One of the things I love about living in Arlington is that while it has its share of yuppies and those who have already moved about as upwardly as one can, there is still a certain element that adds flavor to our neighborhood.
There’s the running woman, for example. She runs everywhere. When she is clearly on her way to work or on her way home for work, dressed in her most business-like finest, she runs. She runs to and from the grocery store, bags of produce in hand. She runs to the CVS down the street. She runs everywhere. Except when she is walking her cat, a marmalade creature who weighs a good 30 pounds or more. Her cat barely walks, so when she walks her cat, she not only doesn’t run, she also doesn’t walk. She just stands there holding her cats leash while he sits in the grass, soaking up the sunshine.
There’s the Guatamalan woman who pushes a stroller filled with disposable chafing dishes of home-cooked food, selling plates of sustenance to the day laborers who have never seen the inside of a kitchen and have no woman in their life to feed them. I like to imagine that she doles out advice and kind words with her plates of rice and meat, and that these men feel just a little bit less lonely when they eat a dinner she made.
My favorite, though. My all-time favorite. It has to be the twins. We always seem to run into them at our local Harris Teeter. They are completely identical. At their advanced age, easily in their 60s or 70s, they still dress completely alike, usually in a brightly colored windbreaker, matching berets, navy blue or red polyester slacks, and nearly sparkling white Keds. They each push a folding shopping cart, and they walk in perfect step, the smell of moth balls wafting behind them.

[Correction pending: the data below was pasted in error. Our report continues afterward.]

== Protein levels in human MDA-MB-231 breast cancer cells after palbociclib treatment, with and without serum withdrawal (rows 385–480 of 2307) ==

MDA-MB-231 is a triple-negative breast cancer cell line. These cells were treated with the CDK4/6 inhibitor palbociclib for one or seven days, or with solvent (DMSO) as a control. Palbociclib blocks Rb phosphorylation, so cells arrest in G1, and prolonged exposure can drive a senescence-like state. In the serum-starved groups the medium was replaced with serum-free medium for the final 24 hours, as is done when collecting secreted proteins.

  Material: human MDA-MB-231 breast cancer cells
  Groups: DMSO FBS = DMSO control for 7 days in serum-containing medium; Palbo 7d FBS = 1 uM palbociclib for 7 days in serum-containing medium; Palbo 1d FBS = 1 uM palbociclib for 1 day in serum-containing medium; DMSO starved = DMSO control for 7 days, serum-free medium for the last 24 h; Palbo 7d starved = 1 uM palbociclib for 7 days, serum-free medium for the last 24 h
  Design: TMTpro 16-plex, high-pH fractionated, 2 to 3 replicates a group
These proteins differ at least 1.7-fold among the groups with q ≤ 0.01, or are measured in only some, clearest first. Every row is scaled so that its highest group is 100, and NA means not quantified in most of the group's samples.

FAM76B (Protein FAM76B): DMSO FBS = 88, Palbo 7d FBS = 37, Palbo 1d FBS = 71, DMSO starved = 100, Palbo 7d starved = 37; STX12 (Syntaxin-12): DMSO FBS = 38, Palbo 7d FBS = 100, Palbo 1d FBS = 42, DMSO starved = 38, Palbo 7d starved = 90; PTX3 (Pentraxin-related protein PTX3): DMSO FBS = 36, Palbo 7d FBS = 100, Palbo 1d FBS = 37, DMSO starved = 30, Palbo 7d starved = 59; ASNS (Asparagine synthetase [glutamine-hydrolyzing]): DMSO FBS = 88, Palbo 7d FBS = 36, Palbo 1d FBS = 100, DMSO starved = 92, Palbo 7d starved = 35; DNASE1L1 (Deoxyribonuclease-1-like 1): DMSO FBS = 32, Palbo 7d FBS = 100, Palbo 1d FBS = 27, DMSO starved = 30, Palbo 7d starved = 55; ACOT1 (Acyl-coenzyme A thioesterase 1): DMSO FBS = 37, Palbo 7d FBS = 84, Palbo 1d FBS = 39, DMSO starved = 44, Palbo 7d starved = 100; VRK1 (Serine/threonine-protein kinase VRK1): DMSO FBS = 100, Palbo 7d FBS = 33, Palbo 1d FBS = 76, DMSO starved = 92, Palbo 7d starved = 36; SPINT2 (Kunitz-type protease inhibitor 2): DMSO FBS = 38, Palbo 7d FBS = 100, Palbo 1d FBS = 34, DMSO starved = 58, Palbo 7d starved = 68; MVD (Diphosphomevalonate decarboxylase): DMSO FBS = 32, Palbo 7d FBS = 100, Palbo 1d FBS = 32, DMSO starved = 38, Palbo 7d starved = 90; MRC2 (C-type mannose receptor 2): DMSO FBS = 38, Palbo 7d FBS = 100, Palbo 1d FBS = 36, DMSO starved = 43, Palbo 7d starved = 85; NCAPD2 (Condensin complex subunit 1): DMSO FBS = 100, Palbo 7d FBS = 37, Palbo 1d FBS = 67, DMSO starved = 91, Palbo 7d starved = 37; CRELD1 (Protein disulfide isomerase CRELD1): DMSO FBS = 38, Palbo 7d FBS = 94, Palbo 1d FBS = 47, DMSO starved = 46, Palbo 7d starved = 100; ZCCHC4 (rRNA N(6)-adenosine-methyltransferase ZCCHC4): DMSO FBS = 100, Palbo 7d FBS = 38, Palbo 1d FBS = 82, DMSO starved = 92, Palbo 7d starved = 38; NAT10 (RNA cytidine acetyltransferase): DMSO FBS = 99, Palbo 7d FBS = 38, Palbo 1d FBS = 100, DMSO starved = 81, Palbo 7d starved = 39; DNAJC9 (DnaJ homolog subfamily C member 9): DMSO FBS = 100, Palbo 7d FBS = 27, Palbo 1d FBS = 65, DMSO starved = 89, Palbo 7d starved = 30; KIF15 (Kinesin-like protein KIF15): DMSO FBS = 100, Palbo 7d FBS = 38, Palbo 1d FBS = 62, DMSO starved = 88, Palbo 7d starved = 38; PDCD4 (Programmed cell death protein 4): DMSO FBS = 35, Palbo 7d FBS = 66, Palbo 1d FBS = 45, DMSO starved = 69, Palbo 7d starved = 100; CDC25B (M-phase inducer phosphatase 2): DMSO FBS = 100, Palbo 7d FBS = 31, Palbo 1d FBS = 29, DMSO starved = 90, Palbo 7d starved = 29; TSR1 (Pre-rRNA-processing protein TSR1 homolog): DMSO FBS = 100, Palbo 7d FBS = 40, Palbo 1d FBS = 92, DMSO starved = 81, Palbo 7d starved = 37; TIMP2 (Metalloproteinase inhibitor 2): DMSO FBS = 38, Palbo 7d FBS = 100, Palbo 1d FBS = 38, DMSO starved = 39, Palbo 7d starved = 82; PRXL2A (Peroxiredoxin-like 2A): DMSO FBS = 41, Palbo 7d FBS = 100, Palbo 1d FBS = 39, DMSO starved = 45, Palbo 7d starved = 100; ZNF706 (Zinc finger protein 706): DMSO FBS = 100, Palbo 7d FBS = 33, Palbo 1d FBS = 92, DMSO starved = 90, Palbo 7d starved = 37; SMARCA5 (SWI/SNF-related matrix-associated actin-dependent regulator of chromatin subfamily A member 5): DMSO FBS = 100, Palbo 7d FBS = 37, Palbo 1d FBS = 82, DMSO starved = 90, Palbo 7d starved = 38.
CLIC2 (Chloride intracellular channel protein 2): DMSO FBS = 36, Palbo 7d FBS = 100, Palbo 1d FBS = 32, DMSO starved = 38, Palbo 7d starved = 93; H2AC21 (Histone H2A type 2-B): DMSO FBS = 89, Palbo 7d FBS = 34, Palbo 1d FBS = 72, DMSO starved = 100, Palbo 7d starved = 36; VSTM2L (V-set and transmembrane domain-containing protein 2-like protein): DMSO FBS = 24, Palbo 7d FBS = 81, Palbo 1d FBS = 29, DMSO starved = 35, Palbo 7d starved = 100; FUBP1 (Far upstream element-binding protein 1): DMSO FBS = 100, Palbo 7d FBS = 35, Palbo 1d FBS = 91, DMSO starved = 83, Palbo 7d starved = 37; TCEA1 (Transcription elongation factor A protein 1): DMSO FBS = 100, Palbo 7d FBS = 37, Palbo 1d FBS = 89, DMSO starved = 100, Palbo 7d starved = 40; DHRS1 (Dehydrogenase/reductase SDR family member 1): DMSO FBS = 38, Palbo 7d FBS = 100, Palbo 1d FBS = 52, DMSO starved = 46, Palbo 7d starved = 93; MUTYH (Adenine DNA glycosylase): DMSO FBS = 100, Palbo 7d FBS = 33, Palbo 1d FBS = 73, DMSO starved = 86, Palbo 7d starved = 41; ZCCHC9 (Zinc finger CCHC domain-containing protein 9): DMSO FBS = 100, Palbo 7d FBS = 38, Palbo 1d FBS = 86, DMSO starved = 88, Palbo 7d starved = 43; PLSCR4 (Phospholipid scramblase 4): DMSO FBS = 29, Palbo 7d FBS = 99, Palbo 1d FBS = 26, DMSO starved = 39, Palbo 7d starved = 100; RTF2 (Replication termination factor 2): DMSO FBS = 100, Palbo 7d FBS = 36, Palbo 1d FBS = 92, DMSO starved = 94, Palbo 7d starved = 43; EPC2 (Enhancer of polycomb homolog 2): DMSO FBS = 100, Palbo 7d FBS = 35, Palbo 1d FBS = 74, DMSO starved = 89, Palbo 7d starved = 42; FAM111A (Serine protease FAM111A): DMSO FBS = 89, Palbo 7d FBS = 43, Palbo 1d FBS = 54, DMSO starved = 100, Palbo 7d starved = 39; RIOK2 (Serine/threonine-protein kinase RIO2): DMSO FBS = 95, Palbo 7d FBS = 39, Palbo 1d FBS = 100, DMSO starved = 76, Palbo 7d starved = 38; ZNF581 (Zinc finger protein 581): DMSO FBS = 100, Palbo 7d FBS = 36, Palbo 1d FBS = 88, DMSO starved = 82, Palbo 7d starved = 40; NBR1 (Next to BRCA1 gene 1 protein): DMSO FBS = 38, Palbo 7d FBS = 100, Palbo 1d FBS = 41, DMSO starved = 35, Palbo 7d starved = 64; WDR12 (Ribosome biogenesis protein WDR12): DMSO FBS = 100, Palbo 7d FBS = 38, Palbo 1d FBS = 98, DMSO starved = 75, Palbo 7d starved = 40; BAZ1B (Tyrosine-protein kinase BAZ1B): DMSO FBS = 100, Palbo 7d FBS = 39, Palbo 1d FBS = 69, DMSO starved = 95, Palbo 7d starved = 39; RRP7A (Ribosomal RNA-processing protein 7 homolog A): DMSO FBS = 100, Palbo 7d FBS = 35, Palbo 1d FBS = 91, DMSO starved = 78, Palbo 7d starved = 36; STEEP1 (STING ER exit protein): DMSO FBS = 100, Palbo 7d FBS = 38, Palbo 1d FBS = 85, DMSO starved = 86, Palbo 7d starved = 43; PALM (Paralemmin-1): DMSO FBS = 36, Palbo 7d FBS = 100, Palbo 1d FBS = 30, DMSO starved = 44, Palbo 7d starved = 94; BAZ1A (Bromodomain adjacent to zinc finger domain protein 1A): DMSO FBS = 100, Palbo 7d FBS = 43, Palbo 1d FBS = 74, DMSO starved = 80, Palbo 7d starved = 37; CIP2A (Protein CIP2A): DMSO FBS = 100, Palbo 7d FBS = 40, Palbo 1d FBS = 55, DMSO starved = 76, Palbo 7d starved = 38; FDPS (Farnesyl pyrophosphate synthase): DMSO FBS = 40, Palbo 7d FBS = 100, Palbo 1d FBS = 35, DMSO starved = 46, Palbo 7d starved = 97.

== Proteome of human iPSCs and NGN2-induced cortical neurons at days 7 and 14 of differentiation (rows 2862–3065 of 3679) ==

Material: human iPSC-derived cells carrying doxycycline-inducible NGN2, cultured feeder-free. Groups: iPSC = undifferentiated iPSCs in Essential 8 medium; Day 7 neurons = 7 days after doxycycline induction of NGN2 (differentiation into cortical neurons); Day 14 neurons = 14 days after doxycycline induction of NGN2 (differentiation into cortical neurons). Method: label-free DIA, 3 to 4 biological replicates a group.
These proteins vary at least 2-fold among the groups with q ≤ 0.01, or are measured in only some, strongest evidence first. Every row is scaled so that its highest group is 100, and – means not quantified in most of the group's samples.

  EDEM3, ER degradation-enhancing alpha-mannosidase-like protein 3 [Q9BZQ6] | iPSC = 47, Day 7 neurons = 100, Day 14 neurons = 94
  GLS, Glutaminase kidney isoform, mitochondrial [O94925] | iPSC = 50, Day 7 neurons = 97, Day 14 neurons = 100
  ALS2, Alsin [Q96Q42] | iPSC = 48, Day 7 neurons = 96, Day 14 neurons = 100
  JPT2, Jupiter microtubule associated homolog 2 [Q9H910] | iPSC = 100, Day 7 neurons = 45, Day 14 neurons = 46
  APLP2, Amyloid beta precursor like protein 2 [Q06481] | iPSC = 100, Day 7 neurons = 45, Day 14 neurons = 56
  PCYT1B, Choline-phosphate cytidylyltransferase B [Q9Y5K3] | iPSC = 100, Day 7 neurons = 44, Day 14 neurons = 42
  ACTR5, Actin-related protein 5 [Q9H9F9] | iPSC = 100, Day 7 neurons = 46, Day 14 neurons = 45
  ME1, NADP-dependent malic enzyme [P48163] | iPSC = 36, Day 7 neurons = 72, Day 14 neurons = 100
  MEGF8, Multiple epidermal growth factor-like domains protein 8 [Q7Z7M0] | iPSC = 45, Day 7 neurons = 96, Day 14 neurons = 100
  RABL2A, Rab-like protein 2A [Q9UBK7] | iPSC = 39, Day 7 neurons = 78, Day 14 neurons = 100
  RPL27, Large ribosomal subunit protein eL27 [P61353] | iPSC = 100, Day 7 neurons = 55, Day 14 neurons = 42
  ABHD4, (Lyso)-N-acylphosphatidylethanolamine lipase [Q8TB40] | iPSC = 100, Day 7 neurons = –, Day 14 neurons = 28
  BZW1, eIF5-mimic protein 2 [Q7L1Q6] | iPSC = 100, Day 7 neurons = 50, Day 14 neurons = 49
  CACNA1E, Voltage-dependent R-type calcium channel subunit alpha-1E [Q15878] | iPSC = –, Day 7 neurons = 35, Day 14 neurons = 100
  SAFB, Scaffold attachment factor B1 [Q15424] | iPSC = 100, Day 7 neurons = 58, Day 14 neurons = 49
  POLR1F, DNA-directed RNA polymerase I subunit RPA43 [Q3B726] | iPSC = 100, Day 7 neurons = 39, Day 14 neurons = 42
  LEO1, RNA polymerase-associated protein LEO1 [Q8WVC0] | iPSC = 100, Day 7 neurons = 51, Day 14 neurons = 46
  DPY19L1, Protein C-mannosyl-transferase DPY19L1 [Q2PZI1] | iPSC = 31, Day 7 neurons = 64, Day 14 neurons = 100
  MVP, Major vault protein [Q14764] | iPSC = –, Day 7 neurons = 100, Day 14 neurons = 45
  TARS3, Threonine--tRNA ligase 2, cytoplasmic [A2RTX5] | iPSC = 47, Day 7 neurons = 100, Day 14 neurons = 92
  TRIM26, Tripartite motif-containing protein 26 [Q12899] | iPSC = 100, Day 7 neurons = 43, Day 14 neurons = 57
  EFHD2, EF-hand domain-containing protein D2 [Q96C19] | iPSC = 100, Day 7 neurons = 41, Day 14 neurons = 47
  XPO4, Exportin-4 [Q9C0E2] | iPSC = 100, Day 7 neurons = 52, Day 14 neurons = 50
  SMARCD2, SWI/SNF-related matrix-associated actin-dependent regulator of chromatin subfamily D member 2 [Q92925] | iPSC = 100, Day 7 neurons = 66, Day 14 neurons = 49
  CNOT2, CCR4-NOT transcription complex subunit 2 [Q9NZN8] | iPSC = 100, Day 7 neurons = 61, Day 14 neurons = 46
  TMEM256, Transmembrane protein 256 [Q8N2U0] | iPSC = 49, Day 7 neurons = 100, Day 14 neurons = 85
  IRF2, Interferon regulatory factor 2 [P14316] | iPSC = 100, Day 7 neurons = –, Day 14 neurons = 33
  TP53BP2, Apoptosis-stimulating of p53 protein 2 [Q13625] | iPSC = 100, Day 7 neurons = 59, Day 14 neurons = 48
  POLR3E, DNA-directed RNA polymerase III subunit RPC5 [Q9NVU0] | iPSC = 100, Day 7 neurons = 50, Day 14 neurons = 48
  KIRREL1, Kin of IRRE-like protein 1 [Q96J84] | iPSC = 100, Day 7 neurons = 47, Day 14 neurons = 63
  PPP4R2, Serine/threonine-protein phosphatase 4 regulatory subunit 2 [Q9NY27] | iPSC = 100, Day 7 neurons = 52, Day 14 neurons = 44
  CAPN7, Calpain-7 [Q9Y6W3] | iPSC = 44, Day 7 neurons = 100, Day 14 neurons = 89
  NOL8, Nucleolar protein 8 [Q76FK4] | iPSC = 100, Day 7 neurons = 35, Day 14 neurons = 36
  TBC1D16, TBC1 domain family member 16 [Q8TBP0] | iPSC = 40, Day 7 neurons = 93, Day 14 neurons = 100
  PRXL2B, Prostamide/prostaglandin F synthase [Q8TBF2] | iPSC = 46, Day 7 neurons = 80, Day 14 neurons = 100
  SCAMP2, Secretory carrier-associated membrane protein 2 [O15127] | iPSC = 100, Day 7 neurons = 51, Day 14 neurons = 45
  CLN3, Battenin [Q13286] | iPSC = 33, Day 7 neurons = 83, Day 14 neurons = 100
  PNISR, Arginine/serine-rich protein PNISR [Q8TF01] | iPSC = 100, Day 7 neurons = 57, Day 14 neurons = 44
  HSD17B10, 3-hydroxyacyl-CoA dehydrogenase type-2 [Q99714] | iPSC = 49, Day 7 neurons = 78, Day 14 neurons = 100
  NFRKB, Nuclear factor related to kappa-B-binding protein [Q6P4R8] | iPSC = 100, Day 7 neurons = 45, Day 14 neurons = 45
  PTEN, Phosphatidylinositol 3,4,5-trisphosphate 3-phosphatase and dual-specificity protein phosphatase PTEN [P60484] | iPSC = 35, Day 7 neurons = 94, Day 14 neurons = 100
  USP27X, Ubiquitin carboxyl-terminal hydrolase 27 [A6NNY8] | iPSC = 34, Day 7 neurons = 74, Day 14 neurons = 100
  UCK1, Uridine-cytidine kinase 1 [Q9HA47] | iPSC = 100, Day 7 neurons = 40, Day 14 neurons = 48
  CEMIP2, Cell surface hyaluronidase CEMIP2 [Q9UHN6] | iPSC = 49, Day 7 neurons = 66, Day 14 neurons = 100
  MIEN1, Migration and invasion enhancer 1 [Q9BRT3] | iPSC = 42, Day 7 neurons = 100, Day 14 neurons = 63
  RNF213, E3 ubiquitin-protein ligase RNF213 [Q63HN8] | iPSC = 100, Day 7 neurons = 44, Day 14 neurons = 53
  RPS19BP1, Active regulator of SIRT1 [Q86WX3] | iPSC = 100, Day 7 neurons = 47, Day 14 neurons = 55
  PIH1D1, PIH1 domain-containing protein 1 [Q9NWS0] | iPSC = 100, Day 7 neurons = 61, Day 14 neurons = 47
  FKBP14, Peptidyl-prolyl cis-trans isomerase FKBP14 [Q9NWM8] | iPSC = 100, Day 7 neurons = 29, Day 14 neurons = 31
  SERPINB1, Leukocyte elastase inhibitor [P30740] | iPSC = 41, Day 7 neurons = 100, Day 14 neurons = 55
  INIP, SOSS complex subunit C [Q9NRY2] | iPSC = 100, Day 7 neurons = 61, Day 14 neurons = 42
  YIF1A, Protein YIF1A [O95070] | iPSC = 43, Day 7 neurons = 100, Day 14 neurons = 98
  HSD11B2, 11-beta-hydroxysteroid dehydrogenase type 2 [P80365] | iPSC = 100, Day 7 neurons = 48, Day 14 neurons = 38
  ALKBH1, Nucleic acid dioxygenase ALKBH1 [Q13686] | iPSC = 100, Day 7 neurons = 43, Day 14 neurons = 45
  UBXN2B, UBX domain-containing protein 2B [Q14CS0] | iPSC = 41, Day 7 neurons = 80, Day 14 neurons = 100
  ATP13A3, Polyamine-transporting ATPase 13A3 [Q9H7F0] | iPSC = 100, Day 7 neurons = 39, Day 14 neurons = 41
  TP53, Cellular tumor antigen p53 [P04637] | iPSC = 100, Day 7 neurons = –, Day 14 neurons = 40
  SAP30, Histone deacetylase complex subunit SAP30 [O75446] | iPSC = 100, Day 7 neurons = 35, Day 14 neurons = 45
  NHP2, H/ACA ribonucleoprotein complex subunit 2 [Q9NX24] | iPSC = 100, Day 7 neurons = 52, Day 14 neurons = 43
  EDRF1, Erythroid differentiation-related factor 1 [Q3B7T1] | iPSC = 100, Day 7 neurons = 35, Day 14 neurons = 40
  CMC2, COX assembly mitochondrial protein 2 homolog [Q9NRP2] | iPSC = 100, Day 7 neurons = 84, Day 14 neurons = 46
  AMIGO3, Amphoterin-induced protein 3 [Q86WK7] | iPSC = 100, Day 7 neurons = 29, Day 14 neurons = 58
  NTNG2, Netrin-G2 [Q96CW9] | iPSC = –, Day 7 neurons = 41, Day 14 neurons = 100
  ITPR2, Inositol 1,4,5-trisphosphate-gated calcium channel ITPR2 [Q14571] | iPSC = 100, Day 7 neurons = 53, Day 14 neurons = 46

Over the years we’ve lived here Roger and I have imagined their conversations. Surely they were fantastical and worthy of the next David Lynch movie. We imagined their lives, the events that led to them walking the aisles of a grocery store as a perfectly matching unit.
Then one day I forgot a bell pepper, and Roger ran off to get it for me while I looked at the nut butters and jams. On his way back he passed the pickles, and there they were huddled over jars of gherkins, murmuring. Murmuring too softly for him to hear, but he did hear something. Just a little snippet.
“I really do prefer dill pickles.”
That was it. I mean if you’ve lived an identical life with someone else for 60-plus years, don’t you think you’d already know they preferred dill pickles? It was so normal and strange at the same time. Just like Arlington, and just like life.